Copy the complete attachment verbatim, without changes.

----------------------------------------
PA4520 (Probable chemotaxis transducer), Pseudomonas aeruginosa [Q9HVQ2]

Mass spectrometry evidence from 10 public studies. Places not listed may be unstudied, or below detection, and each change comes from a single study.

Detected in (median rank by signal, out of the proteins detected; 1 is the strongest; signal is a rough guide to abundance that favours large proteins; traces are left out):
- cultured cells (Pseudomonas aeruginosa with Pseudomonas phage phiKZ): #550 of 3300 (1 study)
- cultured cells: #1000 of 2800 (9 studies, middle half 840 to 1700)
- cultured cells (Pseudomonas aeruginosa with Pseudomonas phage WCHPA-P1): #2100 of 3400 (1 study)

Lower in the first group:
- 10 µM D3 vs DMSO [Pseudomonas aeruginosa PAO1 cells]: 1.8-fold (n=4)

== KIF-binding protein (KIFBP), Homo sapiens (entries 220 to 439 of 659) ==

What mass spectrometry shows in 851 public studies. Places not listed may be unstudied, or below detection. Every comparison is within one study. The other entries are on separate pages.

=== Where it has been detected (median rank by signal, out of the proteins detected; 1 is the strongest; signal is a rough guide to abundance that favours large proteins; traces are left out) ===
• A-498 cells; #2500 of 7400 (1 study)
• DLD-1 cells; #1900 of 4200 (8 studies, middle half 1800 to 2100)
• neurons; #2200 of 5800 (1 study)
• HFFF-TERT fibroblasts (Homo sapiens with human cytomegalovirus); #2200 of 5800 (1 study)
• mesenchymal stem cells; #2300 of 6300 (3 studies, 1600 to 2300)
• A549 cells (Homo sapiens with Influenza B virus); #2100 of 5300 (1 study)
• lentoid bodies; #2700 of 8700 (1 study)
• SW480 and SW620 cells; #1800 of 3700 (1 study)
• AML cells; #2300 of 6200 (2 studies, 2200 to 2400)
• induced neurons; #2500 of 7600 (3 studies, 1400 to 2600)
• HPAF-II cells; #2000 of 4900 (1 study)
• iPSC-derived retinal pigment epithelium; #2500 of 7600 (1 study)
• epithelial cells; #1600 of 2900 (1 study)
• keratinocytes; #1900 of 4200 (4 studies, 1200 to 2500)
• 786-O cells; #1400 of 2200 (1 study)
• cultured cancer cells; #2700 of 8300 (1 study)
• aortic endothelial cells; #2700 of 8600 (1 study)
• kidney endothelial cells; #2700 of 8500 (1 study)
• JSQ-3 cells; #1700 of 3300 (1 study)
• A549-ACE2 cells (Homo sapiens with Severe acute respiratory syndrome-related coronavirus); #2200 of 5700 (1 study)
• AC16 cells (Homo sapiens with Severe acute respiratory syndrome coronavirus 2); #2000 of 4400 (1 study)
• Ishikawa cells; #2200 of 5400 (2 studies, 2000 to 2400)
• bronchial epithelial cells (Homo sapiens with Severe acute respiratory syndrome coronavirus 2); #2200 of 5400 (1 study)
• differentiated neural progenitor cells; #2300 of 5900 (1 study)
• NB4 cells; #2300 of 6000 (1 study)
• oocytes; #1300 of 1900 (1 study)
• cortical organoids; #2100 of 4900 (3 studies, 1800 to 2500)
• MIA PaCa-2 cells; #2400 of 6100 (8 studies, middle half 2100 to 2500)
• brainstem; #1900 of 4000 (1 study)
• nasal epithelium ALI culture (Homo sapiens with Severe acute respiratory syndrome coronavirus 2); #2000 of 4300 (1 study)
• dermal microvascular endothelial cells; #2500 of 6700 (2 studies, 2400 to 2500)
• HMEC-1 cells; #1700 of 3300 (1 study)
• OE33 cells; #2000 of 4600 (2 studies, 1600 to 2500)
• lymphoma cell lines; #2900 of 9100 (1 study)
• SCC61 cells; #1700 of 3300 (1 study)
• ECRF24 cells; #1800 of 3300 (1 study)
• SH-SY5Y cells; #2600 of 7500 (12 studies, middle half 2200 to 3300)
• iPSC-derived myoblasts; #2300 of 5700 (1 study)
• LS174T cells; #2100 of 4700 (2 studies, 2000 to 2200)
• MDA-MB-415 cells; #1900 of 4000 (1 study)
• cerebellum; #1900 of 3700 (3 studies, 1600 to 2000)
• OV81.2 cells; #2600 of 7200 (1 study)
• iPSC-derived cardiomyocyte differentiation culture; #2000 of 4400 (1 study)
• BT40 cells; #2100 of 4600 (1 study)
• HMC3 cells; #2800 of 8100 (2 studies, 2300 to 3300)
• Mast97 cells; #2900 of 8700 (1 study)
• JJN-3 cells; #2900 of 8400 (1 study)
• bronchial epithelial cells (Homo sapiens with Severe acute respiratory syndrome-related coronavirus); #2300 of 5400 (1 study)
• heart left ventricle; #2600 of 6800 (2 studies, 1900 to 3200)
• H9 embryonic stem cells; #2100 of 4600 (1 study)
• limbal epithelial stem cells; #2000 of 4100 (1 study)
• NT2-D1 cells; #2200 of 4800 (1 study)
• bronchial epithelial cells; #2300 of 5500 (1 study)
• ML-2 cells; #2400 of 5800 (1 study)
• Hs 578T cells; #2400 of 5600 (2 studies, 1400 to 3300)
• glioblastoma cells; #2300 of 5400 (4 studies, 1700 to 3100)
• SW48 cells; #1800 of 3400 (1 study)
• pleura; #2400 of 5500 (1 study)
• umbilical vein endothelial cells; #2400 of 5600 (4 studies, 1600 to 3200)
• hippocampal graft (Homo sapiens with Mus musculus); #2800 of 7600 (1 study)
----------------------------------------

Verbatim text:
PA4520 (Probable chemotaxis transducer), Pseudomonas aeruginosa [Q9HVQ2]

Mass spectrometry evidence from 10 public studies. Places not listed may be unstudied, or below detection, and each change comes from a single study.

Detected in (median rank by signal, out of the proteins detected; 1 is the strongest; signal is a rough guide to abundance that favours large proteins; traces are left out):
- cultured cells (Pseudomonas aeruginosa with Pseudomonas phage phiKZ): #550 of 3300 (1 study)
- cultured cells: #1000 of 2800 (9 studies, middle half 840 to 1700)
- cultured cells (Pseudomonas aeruginosa with Pseudomonas phage WCHPA-P1): #2100 of 3400 (1 study)

Lower in the first group:
- 10 µM D3 vs DMSO [Pseudomonas aeruginosa PAO1 cells]: 1.8-fold (n=4)

== KIF-binding protein (KIFBP), Homo sapiens (entries 220 to 439 of 659) ==

What mass spectrometry shows in 851 public studies. Places not listed may be unstudied, or below detection. Every comparison is within one study. The other entries are on separate pages.

=== Where it has been detected (median rank by signal, out of the proteins detected; 1 is the strongest; signal is a rough guide to abundance that favours large proteins; traces are left out) ===
• A-498 cells; #2500 of 7400 (1 study)
• DLD-1 cells; #1900 of 4200 (8 studies, middle half 1800 to 2100)
• neurons; #2200 of 5800 (1 study)
• HFFF-TERT fibroblasts (Homo sapiens with human cytomegalovirus); #2200 of 5800 (1 study)
• mesenchymal stem cells; #2300 of 6300 (3 studies, 1600 to 2300)
• A549 cells (Homo sapiens with Influenza B virus); #2100 of 5300 (1 study)
• lentoid bodies; #2700 of 8700 (1 study)
• SW480 and SW620 cells; #1800 of 3700 (1 study)
• AML cells; #2300 of 6200 (2 studies, 2200 to 2400)
• induced neurons; #2500 of 7600 (3 studies, 1400 to 2600)
• HPAF-II cells; #2000 of 4900 (1 study)
• iPSC-derived retinal pigment epithelium; #2500 of 7600 (1 study)
• epithelial cells; #1600 of 2900 (1 study)
• keratinocytes; #1900 of 4200 (4 studies, 1200 to 2500)
• 786-O cells; #1400 of 2200 (1 study)
• cultured cancer cells; #2700 of 8300 (1 study)
• aortic endothelial cells; #2700 of 8600 (1 study)
• kidney endothelial cells; #2700 of 8500 (1 study)
• JSQ-3 cells; #1700 of 3300 (1 study)
• A549-ACE2 cells (Homo sapiens with Severe acute respiratory syndrome-related coronavirus); #2200 of 5700 (1 study)
• AC16 cells (Homo sapiens with Severe acute respiratory syndrome coronavirus 2); #2000 of 4400 (1 study)
• Ishikawa cells; #2200 of 5400 (2 studies, 2000 to 2400)
• bronchial epithelial cells (Homo sapiens with Severe acute respiratory syndrome coronavirus 2); #2200 of 5400 (1 study)
• differentiated neural progenitor cells; #2300 of 5900 (1 study)
• NB4 cells; #2300 of 6000 (1 study)
• oocytes; #1300 of 1900 (1 study)
• cortical organoids; #2100 of 4900 (3 studies, 1800 to 2500)
• MIA PaCa-2 cells; #2400 of 6100 (8 studies, middle half 2100 to 2500)
• brainstem; #1900 of 4000 (1 study)
• nasal epithelium ALI culture (Homo sapiens with Severe acute respiratory syndrome coronavirus 2); #2000 of 4300 (1 study)
• dermal microvascular endothelial cells; #2500 of 6700 (2 studies, 2400 to 2500)
• HMEC-1 cells; #1700 of 3300 (1 study)
• OE33 cells; #2000 of 4600 (2 studies, 1600 to 2500)
• lymphoma cell lines; #2900 of 9100 (1 study)
• SCC61 cells; #1700 of 3300 (1 study)
• ECRF24 cells; #1800 of 3300 (1 study)
• SH-SY5Y cells; #2600 of 7500 (12 studies, middle half 2200 to 3300)
• iPSC-derived myoblasts; #2300 of 5700 (1 study)
• LS174T cells; #2100 of 4700 (2 studies, 2000 to 2200)
• MDA-MB-415 cells; #1900 of 4000 (1 study)
• cerebellum; #1900 of 3700 (3 studies, 1600 to 2000)
• OV81.2 cells; #2600 of 7200 (1 study)
• iPSC-derived cardiomyocyte differentiation culture; #2000 of 4400 (1 study)
• BT40 cells; #2100 of 4600 (1 study)
• HMC3 cells; #2800 of 8100 (2 studies, 2300 to 3300)
• Mast97 cells; #2900 of 8700 (1 study)
• JJN-3 cells; #2900 of 8400 (1 study)
• bronchial epithelial cells (Homo sapiens with Severe acute respiratory syndrome-related coronavirus); #2300 of 5400 (1 study)
• heart left ventricle; #2600 of 6800 (2 studies, 1900 to 3200)
• H9 embryonic stem cells; #2100 of 4600 (1 study)
• limbal epithelial stem cells; #2000 of 4100 (1 study)
• NT2-D1 cells; #2200 of 4800 (1 study)
• bronchial epithelial cells; #2300 of 5500 (1 study)
• ML-2 cells; #2400 of 5800 (1 study)
• Hs 578T cells; #2400 of 5600 (2 studies, 1400 to 3300)
• glioblastoma cells; #2300 of 5400 (4 studies, 1700 to 3100)
• SW48 cells; #1800 of 3400 (1 study)
• pleura; #2400 of 5500 (1 study)
• umbilical vein endothelial cells; #2400 of 5600 (4 studies, 1600 to 3200)
• hippocampal graft (Homo sapiens with Mus musculus); #2800 of 7600 (1 study)